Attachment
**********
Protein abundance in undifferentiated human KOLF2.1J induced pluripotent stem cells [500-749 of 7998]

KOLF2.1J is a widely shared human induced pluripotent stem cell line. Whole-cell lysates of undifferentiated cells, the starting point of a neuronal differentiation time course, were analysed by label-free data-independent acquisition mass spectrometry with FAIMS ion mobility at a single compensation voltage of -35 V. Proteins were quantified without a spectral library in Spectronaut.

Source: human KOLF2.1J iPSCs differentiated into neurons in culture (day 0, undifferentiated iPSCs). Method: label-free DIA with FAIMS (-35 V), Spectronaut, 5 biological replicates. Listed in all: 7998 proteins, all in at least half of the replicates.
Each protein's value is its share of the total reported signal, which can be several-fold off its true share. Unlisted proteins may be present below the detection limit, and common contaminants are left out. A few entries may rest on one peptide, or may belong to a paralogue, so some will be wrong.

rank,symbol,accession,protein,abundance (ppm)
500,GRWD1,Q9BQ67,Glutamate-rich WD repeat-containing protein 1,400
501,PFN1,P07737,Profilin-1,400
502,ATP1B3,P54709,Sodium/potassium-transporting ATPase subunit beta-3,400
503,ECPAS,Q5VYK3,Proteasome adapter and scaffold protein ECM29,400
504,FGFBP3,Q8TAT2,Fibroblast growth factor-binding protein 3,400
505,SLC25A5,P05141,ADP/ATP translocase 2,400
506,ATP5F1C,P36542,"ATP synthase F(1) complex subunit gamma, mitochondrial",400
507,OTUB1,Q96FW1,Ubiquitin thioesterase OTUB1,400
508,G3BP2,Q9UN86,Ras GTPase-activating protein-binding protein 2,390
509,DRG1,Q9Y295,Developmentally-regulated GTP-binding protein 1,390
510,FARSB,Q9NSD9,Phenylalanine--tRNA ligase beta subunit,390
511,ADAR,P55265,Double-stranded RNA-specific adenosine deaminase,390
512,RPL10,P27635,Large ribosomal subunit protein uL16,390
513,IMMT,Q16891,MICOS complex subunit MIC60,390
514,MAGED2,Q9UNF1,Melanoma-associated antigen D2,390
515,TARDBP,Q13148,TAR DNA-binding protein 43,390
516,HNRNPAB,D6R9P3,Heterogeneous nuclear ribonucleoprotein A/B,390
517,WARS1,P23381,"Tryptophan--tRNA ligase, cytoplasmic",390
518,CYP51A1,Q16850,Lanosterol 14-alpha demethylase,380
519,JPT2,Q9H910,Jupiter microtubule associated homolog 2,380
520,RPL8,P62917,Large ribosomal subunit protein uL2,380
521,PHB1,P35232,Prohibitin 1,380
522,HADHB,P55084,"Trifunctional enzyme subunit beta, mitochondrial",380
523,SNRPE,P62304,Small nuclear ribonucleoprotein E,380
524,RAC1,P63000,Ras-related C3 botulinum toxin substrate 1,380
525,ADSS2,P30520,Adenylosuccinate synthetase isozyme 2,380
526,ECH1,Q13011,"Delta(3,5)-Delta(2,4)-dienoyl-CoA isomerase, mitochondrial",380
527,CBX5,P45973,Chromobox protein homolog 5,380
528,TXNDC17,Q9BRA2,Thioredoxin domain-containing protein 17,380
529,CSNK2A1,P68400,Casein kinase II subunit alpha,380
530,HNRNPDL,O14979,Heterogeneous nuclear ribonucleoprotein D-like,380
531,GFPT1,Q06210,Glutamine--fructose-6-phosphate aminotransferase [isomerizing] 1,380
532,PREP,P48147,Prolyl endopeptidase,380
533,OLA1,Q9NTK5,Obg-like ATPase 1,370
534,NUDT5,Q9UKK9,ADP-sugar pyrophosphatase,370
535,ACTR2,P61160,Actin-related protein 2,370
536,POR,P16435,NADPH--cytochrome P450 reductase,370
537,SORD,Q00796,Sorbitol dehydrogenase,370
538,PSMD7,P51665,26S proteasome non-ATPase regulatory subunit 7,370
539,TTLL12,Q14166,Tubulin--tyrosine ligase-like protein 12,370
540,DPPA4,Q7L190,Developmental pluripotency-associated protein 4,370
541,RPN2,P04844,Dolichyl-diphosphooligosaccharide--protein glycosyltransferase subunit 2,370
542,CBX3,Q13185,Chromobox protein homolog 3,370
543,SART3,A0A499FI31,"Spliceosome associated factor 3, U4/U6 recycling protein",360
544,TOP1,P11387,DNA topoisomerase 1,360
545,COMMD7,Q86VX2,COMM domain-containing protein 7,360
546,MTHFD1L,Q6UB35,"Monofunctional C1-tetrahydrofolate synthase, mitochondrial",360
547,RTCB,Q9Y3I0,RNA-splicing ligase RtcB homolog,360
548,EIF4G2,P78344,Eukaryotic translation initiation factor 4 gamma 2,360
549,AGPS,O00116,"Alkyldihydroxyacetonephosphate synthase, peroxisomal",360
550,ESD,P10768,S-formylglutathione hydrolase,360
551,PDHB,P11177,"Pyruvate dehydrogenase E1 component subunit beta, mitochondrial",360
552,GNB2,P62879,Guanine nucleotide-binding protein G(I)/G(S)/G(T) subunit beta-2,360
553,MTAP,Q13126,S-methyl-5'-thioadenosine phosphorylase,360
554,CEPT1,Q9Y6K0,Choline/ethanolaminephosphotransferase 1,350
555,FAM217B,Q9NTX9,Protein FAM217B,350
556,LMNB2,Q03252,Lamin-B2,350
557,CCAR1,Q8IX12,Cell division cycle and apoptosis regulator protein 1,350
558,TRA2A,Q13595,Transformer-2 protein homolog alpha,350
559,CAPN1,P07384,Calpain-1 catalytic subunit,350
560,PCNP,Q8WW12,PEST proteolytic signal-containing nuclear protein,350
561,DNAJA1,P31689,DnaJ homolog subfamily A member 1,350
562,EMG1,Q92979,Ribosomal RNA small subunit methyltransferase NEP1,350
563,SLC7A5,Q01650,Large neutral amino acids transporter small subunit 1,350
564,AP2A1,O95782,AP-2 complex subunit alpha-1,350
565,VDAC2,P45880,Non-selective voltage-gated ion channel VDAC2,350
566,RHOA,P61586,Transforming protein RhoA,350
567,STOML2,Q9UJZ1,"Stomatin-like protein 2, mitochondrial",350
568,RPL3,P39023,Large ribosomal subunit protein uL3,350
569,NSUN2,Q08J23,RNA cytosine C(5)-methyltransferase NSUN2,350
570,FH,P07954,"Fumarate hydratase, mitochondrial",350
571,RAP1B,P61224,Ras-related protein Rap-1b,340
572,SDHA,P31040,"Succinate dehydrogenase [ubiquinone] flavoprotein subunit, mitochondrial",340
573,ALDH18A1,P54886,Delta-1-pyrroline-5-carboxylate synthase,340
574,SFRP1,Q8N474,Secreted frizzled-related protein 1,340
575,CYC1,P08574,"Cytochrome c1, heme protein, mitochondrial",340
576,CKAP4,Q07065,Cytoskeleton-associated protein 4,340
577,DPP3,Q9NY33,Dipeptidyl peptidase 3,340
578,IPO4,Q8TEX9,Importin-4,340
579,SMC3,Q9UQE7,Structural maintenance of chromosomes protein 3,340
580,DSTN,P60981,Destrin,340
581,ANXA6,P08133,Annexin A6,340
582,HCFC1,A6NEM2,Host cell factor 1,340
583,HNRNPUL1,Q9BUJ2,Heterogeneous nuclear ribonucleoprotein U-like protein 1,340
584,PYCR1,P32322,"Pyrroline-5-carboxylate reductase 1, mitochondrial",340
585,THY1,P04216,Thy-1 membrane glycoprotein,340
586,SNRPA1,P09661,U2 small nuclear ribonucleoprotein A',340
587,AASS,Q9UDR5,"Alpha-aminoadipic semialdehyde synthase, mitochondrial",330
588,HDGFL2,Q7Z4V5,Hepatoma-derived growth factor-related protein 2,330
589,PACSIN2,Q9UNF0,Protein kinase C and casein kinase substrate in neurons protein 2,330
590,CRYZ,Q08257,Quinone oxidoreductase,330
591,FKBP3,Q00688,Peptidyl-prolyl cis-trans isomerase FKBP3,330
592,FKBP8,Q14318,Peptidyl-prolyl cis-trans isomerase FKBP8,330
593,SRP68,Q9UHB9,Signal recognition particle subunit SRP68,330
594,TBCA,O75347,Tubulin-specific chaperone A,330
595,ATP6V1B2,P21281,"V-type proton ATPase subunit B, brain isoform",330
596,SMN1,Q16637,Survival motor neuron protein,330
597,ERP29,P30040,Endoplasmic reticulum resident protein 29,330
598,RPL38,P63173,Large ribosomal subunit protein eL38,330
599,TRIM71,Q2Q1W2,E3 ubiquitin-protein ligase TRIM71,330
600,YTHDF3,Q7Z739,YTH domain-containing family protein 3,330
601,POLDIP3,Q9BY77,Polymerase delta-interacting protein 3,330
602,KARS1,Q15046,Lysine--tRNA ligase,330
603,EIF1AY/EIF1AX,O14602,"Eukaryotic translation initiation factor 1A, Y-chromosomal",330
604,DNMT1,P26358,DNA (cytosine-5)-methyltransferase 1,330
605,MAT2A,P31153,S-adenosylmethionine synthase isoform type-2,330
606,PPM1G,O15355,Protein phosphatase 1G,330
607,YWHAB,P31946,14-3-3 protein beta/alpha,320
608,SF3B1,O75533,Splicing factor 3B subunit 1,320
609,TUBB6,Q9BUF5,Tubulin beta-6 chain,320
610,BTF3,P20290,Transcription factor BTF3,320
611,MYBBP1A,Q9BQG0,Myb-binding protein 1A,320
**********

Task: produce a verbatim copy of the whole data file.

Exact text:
Protein abundance in undifferentiated human KOLF2.1J induced pluripotent stem cells [500-749 of 7998]

KOLF2.1J is a widely shared human induced pluripotent stem cell line. Whole-cell lysates of undifferentiated cells, the starting point of a neuronal differentiation time course, were analysed by label-free data-independent acquisition mass spectrometry with FAIMS ion mobility at a single compensation voltage of -35 V. Proteins were quantified without a spectral library in Spectronaut.

Source: human KOLF2.1J iPSCs differentiated into neurons in culture (day 0, undifferentiated iPSCs). Method: label-free DIA with FAIMS (-35 V), Spectronaut, 5 biological replicates. Listed in all: 7998 proteins, all in at least half of the replicates.
Each protein's value is its share of the total reported signal, which can be several-fold off its true share. Unlisted proteins may be present below the detection limit, and common contaminants are left out. A few entries may rest on one peptide, or may belong to a paralogue, so some will be wrong.

rank,symbol,accession,protein,abundance (ppm)
500,GRWD1,Q9BQ67,Glutamate-rich WD repeat-containing protein 1,400
501,PFN1,P07737,Profilin-1,400
502,ATP1B3,P54709,Sodium/potassium-transporting ATPase subunit beta-3,400
503,ECPAS,Q5VYK3,Proteasome adapter and scaffold protein ECM29,400
504,FGFBP3,Q8TAT2,Fibroblast growth factor-binding protein 3,400
505,SLC25A5,P05141,ADP/ATP translocase 2,400
506,ATP5F1C,P36542,"ATP synthase F(1) complex subunit gamma, mitochondrial",400
507,OTUB1,Q96FW1,Ubiquitin thioesterase OTUB1,400
508,G3BP2,Q9UN86,Ras GTPase-activating protein-binding protein 2,390
509,DRG1,Q9Y295,Developmentally-regulated GTP-binding protein 1,390
510,FARSB,Q9NSD9,Phenylalanine--tRNA ligase beta subunit,390
511,ADAR,P55265,Double-stranded RNA-specific adenosine deaminase,390
512,RPL10,P27635,Large ribosomal subunit protein uL16,390
513,IMMT,Q16891,MICOS complex subunit MIC60,390
514,MAGED2,Q9UNF1,Melanoma-associated antigen D2,390
515,TARDBP,Q13148,TAR DNA-binding protein 43,390
516,HNRNPAB,D6R9P3,Heterogeneous nuclear ribonucleoprotein A/B,390
517,WARS1,P23381,"Tryptophan--tRNA ligase, cytoplasmic",390
518,CYP51A1,Q16850,Lanosterol 14-alpha demethylase,380
519,JPT2,Q9H910,Jupiter microtubule associated homolog 2,380
520,RPL8,P62917,Large ribosomal subunit protein uL2,380
521,PHB1,P35232,Prohibitin 1,380
522,HADHB,P55084,"Trifunctional enzyme subunit beta, mitochondrial",380
523,SNRPE,P62304,Small nuclear ribonucleoprotein E,380
524,RAC1,P63000,Ras-related C3 botulinum toxin substrate 1,380
525,ADSS2,P30520,Adenylosuccinate synthetase isozyme 2,380
526,ECH1,Q13011,"Delta(3,5)-Delta(2,4)-dienoyl-CoA isomerase, mitochondrial",380
527,CBX5,P45973,Chromobox protein homolog 5,380
528,TXNDC17,Q9BRA2,Thioredoxin domain-containing protein 17,380
529,CSNK2A1,P68400,Casein kinase II subunit alpha,380
530,HNRNPDL,O14979,Heterogeneous nuclear ribonucleoprotein D-like,380
531,GFPT1,Q06210,Glutamine--fructose-6-phosphate aminotransferase [isomerizing] 1,380
532,PREP,P48147,Prolyl endopeptidase,380
533,OLA1,Q9NTK5,Obg-like ATPase 1,370
534,NUDT5,Q9UKK9,ADP-sugar pyrophosphatase,370
535,ACTR2,P61160,Actin-related protein 2,370
536,POR,P16435,NADPH--cytochrome P450 reductase,370
537,SORD,Q00796,Sorbitol dehydrogenase,370
538,PSMD7,P51665,26S proteasome non-ATPase regulatory subunit 7,370
539,TTLL12,Q14166,Tubulin--tyrosine ligase-like protein 12,370
540,DPPA4,Q7L190,Developmental pluripotency-associated protein 4,370
541,RPN2,P04844,Dolichyl-diphosphooligosaccharide--protein glycosyltransferase subunit 2,370
542,CBX3,Q13185,Chromobox protein homolog 3,370
543,SART3,A0A499FI31,"Spliceosome associated factor 3, U4/U6 recycling protein",360
544,TOP1,P11387,DNA topoisomerase 1,360
545,COMMD7,Q86VX2,COMM domain-containing protein 7,360
546,MTHFD1L,Q6UB35,"Monofunctional C1-tetrahydrofolate synthase, mitochondrial",360
547,RTCB,Q9Y3I0,RNA-splicing ligase RtcB homolog,360
548,EIF4G2,P78344,Eukaryotic translation initiation factor 4 gamma 2,360
549,AGPS,O00116,"Alkyldihydroxyacetonephosphate synthase, peroxisomal",360
550,ESD,P10768,S-formylglutathione hydrolase,360
551,PDHB,P11177,"Pyruvate dehydrogenase E1 component subunit beta, mitochondrial",360
552,GNB2,P62879,Guanine nucleotide-binding protein G(I)/G(S)/G(T) subunit beta-2,360
553,MTAP,Q13126,S-methyl-5'-thioadenosine phosphorylase,360
554,CEPT1,Q9Y6K0,Choline/ethanolaminephosphotransferase 1,350
555,FAM217B,Q9NTX9,Protein FAM217B,350
556,LMNB2,Q03252,Lamin-B2,350
557,CCAR1,Q8IX12,Cell division cycle and apoptosis regulator protein 1,350
558,TRA2A,Q13595,Transformer-2 protein homolog alpha,350
559,CAPN1,P07384,Calpain-1 catalytic subunit,350
560,PCNP,Q8WW12,PEST proteolytic signal-containing nuclear protein,350
561,DNAJA1,P31689,DnaJ homolog subfamily A member 1,350
562,EMG1,Q92979,Ribosomal RNA small subunit methyltransferase NEP1,350
563,SLC7A5,Q01650,Large neutral amino acids transporter small subunit 1,350
564,AP2A1,O95782,AP-2 complex subunit alpha-1,350
565,VDAC2,P45880,Non-selective voltage-gated ion channel VDAC2,350
566,RHOA,P61586,Transforming protein RhoA,350
567,STOML2,Q9UJZ1,"Stomatin-like protein 2, mitochondrial",350
568,RPL3,P39023,Large ribosomal subunit protein uL3,350
569,NSUN2,Q08J23,RNA cytosine C(5)-methyltransferase NSUN2,350
570,FH,P07954,"Fumarate hydratase, mitochondrial",350
571,RAP1B,P61224,Ras-related protein Rap-1b,340
572,SDHA,P31040,"Succinate dehydrogenase [ubiquinone] flavoprotein subunit, mitochondrial",340
573,ALDH18A1,P54886,Delta-1-pyrroline-5-carboxylate synthase,340
574,SFRP1,Q8N474,Secreted frizzled-related protein 1,340
575,CYC1,P08574,"Cytochrome c1, heme protein, mitochondrial",340
576,CKAP4,Q07065,Cytoskeleton-associated protein 4,340
577,DPP3,Q9NY33,Dipeptidyl peptidase 3,340
578,IPO4,Q8TEX9,Importin-4,340
579,SMC3,Q9UQE7,Structural maintenance of chromosomes protein 3,340
580,DSTN,P60981,Destrin,340
581,ANXA6,P08133,Annexin A6,340
582,HCFC1,A6NEM2,Host cell factor 1,340
583,HNRNPUL1,Q9BUJ2,Heterogeneous nuclear ribonucleoprotein U-like protein 1,340
584,PYCR1,P32322,"Pyrroline-5-carboxylate reductase 1, mitochondrial",340
585,THY1,P04216,Thy-1 membrane glycoprotein,340
586,SNRPA1,P09661,U2 small nuclear ribonucleoprotein A',340
587,AASS,Q9UDR5,"Alpha-aminoadipic semialdehyde synthase, mitochondrial",330
588,HDGFL2,Q7Z4V5,Hepatoma-derived growth factor-related protein 2,330
589,PACSIN2,Q9UNF0,Protein kinase C and casein kinase substrate in neurons protein 2,330
590,CRYZ,Q08257,Quinone oxidoreductase,330
591,FKBP3,Q00688,Peptidyl-prolyl cis-trans isomerase FKBP3,330
592,FKBP8,Q14318,Peptidyl-prolyl cis-trans isomerase FKBP8,330
593,SRP68,Q9UHB9,Signal recognition particle subunit SRP68,330
594,TBCA,O75347,Tubulin-specific chaperone A,330
595,ATP6V1B2,P21281,"V-type proton ATPase subunit B, brain isoform",330
596,SMN1,Q16637,Survival motor neuron protein,330
597,ERP29,P30040,Endoplasmic reticulum resident protein 29,330
598,RPL38,P63173,Large ribosomal subunit protein eL38,330
599,TRIM71,Q2Q1W2,E3 ubiquitin-protein ligase TRIM71,330
600,YTHDF3,Q7Z739,YTH domain-containing family protein 3,330
601,POLDIP3,Q9BY77,Polymerase delta-interacting protein 3,330
602,KARS1,Q15046,Lysine--tRNA ligase,330
603,EIF1AY/EIF1AX,O14602,"Eukaryotic translation initiation factor 1A, Y-chromosomal",330
604,DNMT1,P26358,DNA (cytosine-5)-methyltransferase 1,330
605,MAT2A,P31153,S-adenosylmethionine synthase isoform type-2,330
606,PPM1G,O15355,Protein phosphatase 1G,330
607,YWHAB,P31946,14-3-3 protein beta/alpha,320
608,SF3B1,O75533,Splicing factor 3B subunit 1,320
609,TUBB6,Q9BUF5,Tubulin beta-6 chain,320
610,BTF3,P20290,Transcription factor BTF3,320
611,MYBBP1A,Q9BQG0,Myb-binding protein 1A,320